Who will represent New Zealand at Battle of Beersheba centennial?

New Zealand's recently-elected prime minister Jacinda Ardern may make the trip, though this remains uncertain.

Australian and US flags in Beersheba during a 2007 event marking 90 years since the battle. (photo credit: REUTERS)
Australian and US flags in Beersheba during a 2007 event marking 90 years since the battle.
(photo credit: REUTERS)
The results of the New Zealand elections last week place a question mark on the country’s representation at the Battle of Beersheba centennial celebrations, the main ceremonies of which will take place on October 31.
Although the National Party of outgoing Prime Minister Bill English scored the most votes, it did not attain the 61% required for him to form a government.
Instead, Jacinda Ardern, who only three months previously had been elected to head the ailing Labor Party, breathed new life into it and woke up on Thursday morning to learn that she will be the new prime minister.
Her victory hinged on whether Ardern or English would receive the support of Winston Peters, the leader of the New Zealand First Party.
Had he given his support to the National Party, English would still be prime minister, but Peters decided to give his support to Ardern, whose meteoric rise to the top of the political totem pole is a unique political victory.
Up until the elections, it was taken for granted that English would represent his country in Israel at various ceremonies honoring the ANZACs (Australian New Zealand Army Corps).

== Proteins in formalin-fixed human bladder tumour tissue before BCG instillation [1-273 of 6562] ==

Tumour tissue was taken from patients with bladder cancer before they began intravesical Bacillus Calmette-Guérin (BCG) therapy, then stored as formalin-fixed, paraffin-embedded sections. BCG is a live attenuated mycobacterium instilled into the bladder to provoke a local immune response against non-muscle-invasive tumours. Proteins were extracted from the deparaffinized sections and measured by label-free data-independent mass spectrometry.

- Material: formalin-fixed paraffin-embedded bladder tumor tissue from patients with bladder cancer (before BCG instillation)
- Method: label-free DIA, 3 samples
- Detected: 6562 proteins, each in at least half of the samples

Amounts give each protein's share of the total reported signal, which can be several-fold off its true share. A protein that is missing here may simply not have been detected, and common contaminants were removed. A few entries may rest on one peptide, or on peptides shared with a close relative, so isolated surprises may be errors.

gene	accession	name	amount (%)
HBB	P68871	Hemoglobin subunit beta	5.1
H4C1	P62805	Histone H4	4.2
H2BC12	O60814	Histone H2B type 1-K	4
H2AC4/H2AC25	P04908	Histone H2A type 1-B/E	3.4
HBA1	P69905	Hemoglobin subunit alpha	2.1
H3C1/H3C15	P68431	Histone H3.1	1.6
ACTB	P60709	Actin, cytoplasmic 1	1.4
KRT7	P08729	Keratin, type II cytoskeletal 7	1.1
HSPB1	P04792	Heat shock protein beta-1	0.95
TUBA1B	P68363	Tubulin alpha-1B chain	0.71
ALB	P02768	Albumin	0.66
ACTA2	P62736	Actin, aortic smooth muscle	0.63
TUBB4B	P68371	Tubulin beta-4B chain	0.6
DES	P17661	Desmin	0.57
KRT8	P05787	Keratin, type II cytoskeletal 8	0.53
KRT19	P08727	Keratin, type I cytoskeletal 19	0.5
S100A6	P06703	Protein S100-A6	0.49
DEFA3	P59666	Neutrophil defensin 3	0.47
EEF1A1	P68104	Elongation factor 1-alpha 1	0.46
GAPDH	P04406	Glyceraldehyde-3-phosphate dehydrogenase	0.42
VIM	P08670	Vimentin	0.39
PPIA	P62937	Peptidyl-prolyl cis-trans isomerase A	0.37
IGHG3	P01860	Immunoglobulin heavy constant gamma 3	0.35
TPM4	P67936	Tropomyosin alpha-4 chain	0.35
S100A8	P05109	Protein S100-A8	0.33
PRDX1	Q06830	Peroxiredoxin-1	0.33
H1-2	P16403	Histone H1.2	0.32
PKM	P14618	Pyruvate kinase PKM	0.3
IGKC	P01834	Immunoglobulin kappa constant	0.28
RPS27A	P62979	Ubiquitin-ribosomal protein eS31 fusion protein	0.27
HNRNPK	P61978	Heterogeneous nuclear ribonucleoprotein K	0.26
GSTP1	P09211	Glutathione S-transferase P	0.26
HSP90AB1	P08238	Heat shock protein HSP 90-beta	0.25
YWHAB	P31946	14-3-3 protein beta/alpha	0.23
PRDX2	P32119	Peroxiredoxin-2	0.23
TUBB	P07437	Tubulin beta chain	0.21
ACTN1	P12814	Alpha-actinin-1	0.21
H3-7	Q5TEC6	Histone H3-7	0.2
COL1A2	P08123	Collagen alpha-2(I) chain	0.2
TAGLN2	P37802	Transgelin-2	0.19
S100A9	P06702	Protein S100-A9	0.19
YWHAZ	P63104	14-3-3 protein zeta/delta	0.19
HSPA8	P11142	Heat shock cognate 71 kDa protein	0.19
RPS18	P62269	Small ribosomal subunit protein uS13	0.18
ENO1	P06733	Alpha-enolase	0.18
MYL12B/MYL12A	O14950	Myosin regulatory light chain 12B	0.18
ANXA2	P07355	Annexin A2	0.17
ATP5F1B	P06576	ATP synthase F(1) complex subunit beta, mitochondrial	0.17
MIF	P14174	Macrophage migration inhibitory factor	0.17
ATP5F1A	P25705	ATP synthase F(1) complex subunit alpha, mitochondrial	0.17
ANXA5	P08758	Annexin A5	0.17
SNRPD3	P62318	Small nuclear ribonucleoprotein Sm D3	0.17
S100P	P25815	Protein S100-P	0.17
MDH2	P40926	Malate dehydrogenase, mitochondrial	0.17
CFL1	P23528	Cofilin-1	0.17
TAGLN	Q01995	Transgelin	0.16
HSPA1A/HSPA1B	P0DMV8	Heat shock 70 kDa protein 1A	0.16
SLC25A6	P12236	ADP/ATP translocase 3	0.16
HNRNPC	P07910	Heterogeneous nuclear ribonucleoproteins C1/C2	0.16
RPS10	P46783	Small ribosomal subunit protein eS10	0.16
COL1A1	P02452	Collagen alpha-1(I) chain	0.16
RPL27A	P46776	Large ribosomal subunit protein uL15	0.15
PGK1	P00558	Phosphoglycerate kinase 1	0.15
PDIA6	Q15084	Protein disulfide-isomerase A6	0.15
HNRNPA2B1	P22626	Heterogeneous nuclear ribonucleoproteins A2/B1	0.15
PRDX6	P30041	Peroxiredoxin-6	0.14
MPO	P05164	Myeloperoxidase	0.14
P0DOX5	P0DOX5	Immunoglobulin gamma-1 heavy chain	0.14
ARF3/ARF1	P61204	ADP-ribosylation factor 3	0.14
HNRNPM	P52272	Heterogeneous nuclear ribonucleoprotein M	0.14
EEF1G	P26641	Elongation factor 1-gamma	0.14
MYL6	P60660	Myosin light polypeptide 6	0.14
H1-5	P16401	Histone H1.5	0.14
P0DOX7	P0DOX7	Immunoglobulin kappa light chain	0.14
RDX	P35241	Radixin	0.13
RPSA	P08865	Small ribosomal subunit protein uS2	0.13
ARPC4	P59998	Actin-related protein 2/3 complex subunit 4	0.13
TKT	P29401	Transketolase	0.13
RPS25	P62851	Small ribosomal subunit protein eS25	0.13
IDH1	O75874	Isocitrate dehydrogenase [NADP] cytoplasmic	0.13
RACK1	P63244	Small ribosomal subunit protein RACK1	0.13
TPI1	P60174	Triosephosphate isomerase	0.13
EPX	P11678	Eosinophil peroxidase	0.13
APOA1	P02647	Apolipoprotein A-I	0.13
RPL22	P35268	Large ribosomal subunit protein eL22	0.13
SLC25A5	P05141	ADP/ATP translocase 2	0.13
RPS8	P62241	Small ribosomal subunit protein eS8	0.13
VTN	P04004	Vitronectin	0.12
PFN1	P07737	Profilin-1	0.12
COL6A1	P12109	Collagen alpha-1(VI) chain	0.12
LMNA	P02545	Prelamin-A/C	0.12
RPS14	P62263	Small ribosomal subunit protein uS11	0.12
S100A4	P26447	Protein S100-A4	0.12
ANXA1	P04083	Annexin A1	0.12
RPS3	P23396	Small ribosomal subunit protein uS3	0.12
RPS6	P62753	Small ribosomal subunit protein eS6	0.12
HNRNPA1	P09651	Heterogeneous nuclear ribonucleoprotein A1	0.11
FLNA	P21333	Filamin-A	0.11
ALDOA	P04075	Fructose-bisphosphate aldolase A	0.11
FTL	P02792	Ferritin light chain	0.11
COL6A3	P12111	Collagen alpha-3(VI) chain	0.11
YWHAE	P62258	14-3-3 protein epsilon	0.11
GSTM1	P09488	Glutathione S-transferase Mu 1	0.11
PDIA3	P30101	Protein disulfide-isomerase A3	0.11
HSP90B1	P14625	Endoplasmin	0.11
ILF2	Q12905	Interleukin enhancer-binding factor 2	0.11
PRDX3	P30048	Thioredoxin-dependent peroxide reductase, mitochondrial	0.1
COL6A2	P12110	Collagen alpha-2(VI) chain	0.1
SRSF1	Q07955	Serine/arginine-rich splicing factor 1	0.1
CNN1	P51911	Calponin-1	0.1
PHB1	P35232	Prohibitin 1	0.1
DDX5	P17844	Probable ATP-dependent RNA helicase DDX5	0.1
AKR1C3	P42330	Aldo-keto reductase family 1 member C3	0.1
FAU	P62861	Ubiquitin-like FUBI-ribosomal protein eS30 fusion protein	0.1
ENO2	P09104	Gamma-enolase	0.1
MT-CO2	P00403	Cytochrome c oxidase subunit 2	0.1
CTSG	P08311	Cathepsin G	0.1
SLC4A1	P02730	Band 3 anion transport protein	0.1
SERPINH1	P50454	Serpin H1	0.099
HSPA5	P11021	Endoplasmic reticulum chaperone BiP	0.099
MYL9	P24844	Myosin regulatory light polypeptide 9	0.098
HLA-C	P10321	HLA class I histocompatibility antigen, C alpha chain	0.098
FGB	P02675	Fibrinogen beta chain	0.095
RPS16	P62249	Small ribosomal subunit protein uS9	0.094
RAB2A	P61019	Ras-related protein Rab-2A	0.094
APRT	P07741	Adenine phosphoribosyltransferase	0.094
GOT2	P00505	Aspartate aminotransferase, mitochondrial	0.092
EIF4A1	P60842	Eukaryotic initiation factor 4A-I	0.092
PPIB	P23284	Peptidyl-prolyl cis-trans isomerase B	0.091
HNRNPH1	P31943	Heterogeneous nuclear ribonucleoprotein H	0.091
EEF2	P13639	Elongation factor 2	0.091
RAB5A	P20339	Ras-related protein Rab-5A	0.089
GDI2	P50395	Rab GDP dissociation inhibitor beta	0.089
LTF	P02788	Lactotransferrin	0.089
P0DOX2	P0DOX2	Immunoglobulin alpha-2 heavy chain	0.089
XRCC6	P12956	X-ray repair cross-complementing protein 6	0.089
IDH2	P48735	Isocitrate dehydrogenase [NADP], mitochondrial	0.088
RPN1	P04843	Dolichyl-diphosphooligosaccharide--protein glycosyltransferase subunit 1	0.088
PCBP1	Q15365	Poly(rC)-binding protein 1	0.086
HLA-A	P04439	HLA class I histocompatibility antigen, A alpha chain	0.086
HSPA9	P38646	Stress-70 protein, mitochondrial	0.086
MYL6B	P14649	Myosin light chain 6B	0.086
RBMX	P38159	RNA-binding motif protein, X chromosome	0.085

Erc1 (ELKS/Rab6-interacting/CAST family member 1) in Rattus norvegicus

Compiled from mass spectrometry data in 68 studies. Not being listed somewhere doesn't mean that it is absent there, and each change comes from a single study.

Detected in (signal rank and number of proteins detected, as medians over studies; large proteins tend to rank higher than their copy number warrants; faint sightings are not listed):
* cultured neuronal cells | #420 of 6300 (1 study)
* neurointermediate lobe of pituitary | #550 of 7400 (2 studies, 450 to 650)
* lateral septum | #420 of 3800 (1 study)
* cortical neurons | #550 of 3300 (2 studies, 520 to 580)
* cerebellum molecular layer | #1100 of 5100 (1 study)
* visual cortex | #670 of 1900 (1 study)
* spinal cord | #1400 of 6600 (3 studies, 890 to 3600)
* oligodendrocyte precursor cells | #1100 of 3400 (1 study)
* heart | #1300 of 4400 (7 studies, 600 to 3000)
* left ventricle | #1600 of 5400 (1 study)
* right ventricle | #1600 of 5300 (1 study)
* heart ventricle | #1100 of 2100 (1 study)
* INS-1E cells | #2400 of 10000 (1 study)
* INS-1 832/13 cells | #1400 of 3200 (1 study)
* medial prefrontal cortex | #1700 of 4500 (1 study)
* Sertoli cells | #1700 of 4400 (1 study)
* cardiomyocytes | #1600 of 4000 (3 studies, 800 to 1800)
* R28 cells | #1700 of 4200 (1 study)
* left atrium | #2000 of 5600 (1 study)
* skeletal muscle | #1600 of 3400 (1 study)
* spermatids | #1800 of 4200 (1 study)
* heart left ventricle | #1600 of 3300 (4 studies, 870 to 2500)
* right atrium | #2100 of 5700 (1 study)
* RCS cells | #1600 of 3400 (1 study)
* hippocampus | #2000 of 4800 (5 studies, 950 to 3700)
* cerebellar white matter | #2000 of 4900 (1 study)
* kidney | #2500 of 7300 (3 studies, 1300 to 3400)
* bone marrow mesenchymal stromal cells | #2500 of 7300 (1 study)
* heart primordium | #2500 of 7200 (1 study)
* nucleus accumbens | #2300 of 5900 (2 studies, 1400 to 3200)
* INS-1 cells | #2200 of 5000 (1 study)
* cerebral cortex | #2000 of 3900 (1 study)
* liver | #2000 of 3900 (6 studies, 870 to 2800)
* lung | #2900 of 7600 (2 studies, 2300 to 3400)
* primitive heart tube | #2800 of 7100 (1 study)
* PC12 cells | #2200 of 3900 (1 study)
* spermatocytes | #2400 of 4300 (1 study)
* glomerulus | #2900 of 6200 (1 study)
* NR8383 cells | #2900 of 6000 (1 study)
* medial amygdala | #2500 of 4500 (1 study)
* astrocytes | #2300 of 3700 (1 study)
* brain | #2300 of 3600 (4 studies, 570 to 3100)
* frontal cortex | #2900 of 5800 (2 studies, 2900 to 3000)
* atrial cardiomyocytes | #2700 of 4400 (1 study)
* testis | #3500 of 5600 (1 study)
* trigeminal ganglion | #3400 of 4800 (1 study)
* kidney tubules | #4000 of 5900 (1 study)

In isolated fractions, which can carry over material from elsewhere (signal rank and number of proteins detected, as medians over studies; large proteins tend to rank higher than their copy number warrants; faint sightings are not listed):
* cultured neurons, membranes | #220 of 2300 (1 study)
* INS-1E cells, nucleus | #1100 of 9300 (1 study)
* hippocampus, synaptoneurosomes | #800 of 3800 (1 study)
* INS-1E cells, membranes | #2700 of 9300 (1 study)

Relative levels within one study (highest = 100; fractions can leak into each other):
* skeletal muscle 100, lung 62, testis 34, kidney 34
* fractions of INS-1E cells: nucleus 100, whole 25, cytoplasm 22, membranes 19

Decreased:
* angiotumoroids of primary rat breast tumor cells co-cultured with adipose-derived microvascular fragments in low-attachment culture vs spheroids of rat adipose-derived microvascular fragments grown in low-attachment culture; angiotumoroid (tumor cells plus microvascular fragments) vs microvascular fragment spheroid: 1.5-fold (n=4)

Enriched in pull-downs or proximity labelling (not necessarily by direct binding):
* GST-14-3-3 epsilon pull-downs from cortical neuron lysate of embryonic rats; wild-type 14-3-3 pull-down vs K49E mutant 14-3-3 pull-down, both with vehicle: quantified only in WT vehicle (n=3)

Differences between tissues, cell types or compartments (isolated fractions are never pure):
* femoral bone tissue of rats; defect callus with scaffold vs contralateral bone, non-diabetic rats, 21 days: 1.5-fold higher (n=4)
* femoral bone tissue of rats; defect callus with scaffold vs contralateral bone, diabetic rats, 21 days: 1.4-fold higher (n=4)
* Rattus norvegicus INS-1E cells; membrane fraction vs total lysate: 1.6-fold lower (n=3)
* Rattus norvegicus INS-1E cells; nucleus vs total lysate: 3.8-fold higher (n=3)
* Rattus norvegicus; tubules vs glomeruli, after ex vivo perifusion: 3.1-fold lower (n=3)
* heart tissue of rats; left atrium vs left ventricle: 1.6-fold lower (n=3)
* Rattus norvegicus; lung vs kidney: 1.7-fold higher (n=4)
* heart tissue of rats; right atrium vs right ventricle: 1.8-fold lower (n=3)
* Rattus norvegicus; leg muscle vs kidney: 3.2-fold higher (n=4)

In a post-election review of English’s political career, the closing sentence in the Otago Daily Times was: “His fate was delivered by the whim of Peters – not the voters.”
Now the question remains as to whether New Zealand will be represented by Governor- General Dame Patsy Reddy, English, Ardern or New Zealand’s outgoing nonresident ambassador to Israel Jonathan Curr, who is due to take up his new post as New Zealand high commissioner in Fiji early in the New Year.
When contacted by The Jerusalem Post on Friday, Curr said that the situation of representation was still uncertain, but that if it were clarified over the weekend, he would advise accordingly.
However, Saturday and Sunday are not working days in New Zealand, so the issue will need to be determined sometime this week.
Though not necessarily in favor of Israel’s policies, Ardern, who is affiliated with the Socialist International, is known to be pro-Israel and has visited the country.
In her new capacity, she joins a growing list of world leaders under the age of 40.
Events related to the presence of the ANZACs and their victories in the Holy Land begin on Monday and conclude on November 2.